Bournemouth set to create world’s largest ‘work of art’ from recycled plastic

Residents of Bournemouth will receive an opportunity to set a new world record during the upcoming Air Festival weekend (18-21 August), after the council signed up to a plastics recycling campaign to make the largest work of art made from recycled plastic packaging.

The #pledge4plastics campaign, supported by Coca-Cola Enterprises, Marks & Spencer and RPC, will arrive in Bournemouth later this month to encourage residents to find a better use for the 86,694 tonnes of rubbish and recycling that is collected by the borough each year.

The world record attempt will take recyclable plastic packaging processed by contractors Viridor in an attempt to engage event goers and raise awareness of the sheer amount of plastic that gets discarded annually.

Bournemouth Borough Council’s councillor for cleansing and waste Michael Filer said: “Our seafront team work extremely hard every day to make sure Bournemouth’s beach is beautiful for the daily influx of thousands of visitors, and it’s pleasing that the vast majority of people put their packaging in the bin or take it home to recycle. However, we want to make sure even more is recycled, and so we’ve partnered up with #pledge4plastics to promote awareness and drive home the message that more can still be done.”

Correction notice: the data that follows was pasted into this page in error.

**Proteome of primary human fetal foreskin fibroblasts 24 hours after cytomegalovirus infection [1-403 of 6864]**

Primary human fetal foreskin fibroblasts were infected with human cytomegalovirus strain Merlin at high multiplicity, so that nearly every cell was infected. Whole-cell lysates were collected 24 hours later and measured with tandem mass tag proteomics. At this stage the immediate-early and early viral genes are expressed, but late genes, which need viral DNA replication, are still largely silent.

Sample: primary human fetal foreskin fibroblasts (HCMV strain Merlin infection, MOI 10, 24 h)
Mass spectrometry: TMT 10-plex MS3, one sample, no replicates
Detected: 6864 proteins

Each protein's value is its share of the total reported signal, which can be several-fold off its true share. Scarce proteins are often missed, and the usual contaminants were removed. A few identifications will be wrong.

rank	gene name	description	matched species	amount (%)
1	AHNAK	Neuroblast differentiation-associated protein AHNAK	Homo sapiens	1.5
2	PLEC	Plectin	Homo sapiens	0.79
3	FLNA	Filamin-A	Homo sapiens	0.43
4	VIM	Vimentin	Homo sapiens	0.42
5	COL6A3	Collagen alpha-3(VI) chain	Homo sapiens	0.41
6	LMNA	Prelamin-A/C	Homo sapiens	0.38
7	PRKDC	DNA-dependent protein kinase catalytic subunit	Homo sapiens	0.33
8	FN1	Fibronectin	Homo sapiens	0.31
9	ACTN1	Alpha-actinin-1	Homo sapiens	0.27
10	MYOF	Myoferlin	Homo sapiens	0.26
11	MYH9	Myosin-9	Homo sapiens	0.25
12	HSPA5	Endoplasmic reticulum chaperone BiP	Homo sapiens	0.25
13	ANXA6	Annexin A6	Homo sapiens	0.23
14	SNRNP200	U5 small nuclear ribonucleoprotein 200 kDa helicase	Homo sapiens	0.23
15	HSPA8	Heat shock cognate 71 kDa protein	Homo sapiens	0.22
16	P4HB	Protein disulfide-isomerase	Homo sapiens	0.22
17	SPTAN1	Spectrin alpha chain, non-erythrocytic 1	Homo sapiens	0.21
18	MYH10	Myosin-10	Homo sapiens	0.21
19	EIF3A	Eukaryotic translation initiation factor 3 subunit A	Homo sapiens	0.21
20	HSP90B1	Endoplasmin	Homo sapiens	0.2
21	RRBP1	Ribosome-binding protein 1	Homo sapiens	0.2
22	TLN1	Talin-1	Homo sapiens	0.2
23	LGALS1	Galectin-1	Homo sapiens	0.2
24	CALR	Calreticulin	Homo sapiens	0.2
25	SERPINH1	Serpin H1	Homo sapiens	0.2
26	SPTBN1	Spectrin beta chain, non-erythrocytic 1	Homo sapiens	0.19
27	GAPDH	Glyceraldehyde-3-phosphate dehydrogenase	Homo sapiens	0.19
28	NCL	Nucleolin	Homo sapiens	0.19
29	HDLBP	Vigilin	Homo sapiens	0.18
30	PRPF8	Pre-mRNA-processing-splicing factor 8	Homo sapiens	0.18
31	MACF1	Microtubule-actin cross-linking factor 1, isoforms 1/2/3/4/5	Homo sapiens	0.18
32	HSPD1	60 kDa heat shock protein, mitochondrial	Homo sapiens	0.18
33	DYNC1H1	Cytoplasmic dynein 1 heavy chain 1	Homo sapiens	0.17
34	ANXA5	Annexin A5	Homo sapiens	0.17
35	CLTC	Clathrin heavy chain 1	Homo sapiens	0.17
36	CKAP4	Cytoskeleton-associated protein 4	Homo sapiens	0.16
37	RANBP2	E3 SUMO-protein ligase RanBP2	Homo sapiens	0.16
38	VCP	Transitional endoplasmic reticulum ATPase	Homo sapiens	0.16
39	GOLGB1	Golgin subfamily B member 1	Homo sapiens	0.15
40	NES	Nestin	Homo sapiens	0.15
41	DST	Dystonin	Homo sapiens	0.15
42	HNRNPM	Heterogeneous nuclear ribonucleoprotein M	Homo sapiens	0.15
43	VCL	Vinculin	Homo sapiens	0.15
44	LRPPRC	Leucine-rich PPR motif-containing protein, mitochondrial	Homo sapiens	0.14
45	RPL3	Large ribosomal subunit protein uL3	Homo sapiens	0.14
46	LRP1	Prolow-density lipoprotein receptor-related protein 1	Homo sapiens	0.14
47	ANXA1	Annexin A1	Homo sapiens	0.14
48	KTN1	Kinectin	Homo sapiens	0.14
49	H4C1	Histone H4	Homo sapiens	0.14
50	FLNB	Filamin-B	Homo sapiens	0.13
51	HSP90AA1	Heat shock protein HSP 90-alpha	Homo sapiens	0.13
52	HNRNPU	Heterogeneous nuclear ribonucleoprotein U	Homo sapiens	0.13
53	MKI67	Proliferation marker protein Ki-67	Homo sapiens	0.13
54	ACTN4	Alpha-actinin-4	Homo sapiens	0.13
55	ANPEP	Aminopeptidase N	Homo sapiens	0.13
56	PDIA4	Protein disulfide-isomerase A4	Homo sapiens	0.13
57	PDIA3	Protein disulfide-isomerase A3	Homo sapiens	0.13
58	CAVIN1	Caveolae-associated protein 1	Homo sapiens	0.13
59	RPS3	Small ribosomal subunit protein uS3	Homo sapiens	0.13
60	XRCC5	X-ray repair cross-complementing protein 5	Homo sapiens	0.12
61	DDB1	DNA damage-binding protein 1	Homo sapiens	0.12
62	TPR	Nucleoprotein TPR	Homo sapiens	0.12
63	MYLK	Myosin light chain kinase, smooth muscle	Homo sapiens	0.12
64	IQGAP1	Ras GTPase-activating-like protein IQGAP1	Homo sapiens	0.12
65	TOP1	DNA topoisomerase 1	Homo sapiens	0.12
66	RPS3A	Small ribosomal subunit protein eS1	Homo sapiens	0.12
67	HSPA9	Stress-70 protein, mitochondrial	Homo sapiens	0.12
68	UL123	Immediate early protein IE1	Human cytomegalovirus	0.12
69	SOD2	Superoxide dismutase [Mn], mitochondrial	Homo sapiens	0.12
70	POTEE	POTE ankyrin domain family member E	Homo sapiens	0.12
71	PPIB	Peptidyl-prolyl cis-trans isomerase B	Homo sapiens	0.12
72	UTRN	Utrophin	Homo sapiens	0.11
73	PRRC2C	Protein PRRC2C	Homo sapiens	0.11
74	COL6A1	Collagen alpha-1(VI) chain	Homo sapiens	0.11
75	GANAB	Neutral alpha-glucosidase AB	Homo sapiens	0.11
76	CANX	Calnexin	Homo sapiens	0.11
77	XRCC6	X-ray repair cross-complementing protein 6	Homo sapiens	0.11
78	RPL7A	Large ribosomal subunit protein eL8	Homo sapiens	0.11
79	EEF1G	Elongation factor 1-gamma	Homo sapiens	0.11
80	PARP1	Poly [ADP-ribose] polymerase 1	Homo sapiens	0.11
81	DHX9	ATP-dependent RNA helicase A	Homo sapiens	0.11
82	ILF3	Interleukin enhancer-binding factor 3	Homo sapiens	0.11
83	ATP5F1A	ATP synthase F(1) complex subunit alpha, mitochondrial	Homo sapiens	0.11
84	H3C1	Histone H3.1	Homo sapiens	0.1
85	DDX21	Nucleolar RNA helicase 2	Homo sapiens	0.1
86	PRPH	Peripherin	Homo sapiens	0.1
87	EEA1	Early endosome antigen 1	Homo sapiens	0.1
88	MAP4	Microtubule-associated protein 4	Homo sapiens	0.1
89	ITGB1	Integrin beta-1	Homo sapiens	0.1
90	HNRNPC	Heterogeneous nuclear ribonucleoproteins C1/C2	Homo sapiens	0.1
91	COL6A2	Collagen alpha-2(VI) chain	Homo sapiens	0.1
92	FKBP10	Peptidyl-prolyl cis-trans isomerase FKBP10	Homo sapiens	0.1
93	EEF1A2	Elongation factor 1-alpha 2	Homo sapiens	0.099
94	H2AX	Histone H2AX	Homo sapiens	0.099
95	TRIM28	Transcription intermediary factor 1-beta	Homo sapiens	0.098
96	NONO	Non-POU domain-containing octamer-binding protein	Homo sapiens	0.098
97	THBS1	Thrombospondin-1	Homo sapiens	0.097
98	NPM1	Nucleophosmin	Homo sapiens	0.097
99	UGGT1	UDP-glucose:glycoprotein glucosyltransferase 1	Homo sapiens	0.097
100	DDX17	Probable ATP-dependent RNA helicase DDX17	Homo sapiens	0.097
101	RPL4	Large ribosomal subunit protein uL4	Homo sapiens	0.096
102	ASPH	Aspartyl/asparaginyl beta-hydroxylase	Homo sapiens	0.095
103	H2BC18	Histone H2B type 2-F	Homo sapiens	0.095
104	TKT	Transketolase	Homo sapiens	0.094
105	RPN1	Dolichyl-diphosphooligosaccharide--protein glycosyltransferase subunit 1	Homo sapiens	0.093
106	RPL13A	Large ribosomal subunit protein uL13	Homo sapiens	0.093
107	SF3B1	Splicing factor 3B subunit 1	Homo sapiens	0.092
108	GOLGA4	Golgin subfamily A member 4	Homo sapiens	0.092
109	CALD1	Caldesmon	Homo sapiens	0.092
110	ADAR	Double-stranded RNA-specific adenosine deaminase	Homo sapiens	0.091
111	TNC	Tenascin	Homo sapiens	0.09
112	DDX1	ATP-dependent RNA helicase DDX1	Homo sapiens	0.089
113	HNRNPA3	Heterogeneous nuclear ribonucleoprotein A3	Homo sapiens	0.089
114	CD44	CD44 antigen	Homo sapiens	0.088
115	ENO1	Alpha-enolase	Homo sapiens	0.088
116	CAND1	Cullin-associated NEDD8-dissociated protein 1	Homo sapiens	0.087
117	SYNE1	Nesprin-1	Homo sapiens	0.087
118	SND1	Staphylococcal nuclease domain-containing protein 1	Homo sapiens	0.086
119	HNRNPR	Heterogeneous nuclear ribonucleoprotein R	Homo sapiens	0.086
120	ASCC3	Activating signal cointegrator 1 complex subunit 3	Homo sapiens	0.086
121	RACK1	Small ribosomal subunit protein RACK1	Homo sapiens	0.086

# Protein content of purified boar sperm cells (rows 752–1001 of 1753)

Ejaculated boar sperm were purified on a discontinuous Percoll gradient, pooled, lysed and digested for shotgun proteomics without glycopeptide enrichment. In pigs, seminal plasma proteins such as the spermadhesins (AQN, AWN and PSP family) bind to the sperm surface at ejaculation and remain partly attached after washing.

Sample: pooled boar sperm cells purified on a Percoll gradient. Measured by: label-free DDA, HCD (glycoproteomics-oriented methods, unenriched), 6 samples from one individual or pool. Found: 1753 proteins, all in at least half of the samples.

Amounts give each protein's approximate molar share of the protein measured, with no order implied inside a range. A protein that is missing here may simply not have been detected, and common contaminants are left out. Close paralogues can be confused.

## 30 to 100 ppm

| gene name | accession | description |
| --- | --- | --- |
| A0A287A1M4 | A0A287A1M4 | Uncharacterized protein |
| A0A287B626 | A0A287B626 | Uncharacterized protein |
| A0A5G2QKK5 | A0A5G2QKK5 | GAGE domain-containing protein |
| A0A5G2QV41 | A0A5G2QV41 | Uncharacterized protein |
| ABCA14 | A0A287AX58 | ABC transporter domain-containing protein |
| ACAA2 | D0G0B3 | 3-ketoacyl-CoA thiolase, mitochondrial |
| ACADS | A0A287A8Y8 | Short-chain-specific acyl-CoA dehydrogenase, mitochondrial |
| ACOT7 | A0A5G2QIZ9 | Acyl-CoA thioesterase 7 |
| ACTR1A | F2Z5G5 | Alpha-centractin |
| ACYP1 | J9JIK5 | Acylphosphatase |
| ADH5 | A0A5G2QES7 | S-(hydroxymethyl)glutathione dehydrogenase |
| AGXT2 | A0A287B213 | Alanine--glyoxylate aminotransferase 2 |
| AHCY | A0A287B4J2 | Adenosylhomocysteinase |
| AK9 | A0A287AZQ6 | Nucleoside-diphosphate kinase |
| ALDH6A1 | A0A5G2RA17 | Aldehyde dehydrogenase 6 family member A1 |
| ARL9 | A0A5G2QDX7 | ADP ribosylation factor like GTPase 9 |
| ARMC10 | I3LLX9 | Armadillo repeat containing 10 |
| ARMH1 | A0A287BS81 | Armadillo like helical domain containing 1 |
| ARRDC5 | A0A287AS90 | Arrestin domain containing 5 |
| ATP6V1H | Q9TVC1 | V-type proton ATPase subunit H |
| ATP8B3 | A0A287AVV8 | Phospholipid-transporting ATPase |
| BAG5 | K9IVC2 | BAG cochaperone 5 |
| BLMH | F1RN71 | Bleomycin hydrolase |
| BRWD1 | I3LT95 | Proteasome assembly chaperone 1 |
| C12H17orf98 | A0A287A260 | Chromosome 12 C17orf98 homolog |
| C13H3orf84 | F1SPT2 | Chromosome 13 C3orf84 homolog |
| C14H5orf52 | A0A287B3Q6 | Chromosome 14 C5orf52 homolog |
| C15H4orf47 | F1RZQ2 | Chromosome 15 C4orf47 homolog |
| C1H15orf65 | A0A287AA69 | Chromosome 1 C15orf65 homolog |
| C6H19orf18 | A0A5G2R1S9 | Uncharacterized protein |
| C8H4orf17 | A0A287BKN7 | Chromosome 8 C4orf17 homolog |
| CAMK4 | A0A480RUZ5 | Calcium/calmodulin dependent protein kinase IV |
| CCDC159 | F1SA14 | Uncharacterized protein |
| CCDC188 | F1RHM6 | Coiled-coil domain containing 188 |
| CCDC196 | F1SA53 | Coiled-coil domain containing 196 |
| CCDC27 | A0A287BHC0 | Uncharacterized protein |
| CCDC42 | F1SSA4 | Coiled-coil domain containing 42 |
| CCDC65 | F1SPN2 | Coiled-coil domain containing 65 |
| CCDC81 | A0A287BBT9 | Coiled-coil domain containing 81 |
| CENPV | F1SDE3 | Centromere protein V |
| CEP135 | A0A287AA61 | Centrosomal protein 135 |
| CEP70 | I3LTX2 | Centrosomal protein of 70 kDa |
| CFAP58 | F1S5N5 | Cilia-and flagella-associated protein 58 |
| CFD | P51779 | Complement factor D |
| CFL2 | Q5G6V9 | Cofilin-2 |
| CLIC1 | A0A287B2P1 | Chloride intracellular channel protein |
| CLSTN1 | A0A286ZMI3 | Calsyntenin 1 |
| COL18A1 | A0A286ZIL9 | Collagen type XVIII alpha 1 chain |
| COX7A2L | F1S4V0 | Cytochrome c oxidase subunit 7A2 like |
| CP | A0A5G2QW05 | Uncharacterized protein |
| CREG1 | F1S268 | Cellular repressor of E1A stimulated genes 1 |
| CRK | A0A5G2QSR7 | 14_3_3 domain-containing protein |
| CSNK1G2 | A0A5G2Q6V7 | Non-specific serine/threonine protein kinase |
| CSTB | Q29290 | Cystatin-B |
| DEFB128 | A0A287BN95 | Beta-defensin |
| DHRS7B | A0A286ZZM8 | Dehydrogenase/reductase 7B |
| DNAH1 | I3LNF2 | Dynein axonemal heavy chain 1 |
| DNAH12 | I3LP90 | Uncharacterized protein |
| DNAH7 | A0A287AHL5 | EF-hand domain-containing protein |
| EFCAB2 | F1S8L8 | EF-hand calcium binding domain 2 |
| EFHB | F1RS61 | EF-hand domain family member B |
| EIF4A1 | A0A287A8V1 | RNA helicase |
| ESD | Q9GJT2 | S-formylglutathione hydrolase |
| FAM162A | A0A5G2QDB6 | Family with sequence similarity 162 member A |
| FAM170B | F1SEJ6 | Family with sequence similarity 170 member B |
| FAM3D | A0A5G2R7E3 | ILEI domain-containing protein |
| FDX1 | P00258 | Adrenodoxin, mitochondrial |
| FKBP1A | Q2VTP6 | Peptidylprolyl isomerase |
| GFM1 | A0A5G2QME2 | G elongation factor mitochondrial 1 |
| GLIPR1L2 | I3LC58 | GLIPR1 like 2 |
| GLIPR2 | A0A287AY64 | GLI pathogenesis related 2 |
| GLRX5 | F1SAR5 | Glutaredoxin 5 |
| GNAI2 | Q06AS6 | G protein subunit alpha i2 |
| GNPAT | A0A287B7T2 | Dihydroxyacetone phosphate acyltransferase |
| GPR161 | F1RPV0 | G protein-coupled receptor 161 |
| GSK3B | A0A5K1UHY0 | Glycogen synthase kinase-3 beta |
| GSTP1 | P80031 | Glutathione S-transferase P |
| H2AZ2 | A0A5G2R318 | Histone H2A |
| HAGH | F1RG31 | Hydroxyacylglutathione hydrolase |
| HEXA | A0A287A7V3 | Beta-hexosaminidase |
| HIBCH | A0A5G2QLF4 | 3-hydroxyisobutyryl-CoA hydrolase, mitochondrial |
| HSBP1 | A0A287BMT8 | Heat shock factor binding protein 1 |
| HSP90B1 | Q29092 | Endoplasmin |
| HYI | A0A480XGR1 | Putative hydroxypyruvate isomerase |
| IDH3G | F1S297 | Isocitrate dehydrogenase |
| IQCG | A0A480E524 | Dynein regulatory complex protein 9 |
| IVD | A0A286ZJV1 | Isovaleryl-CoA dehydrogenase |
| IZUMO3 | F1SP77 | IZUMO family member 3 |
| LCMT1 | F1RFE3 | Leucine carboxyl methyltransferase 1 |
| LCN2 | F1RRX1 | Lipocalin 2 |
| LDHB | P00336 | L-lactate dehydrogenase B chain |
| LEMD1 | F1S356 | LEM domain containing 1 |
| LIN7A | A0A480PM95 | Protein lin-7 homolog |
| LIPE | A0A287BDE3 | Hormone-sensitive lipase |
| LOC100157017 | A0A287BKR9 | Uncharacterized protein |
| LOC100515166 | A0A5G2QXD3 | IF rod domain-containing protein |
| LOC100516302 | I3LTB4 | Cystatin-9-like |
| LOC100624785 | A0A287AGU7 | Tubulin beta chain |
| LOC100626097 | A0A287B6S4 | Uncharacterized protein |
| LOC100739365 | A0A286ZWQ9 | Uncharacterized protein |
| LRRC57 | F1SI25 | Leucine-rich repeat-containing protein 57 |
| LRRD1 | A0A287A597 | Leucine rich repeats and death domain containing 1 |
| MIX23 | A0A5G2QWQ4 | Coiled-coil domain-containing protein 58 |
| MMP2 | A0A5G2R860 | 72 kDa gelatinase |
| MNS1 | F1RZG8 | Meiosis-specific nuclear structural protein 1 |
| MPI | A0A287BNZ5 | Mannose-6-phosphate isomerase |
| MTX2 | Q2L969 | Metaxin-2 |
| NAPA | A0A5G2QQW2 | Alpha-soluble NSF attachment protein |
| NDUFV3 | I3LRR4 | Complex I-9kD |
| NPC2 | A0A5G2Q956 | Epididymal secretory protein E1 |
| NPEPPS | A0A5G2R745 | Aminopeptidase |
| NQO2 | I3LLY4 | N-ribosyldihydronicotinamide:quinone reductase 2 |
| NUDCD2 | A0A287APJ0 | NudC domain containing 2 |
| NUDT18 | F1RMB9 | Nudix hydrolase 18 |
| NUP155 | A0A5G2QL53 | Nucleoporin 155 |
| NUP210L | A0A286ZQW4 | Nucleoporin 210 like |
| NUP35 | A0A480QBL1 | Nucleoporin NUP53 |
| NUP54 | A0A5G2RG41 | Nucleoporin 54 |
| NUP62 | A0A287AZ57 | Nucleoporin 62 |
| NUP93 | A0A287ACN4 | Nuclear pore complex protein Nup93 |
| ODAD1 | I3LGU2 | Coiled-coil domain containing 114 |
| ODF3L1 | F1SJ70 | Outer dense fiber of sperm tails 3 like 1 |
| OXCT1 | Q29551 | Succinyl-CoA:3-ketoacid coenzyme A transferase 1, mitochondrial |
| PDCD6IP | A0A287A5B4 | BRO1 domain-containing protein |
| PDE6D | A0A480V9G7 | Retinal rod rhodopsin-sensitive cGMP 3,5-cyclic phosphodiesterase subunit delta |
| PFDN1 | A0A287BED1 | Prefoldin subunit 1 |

Pledge 4 Plastics is a Government-backed national recycling initiative led by RECOUP that attempts to alter behaviours through involvement campaigns. Currently, Bournemouth recycles more than 1,842 tonnes of plastic packaging to be made into new bottles, furniture and clothing.

Stagnant rates

The initiative was launched in response to the UK’s ongoing challenge to meet recycling targets. While annual figures released by the Welsh Government revealed that the country’s household recycling rate hit 56.2% in 2014/15 – a 1.9% year-on-year increase – England has been told to “hang its head in shame” over its stagnant rates.

In order to placate the issues, the Environmental Services Association (ESA) has warned that “urgent Government intervention” is needed to create a more resilient waste collection system that transforms the nation into a world-leader.

However, the impending decision to leave the European Union could result in “weakened” business standards for recycling and air quality in the UK, after investment researchers Sustainalytics analysed the impact that leaving the EU could have on corporative environmental and social governance.

Matt Mace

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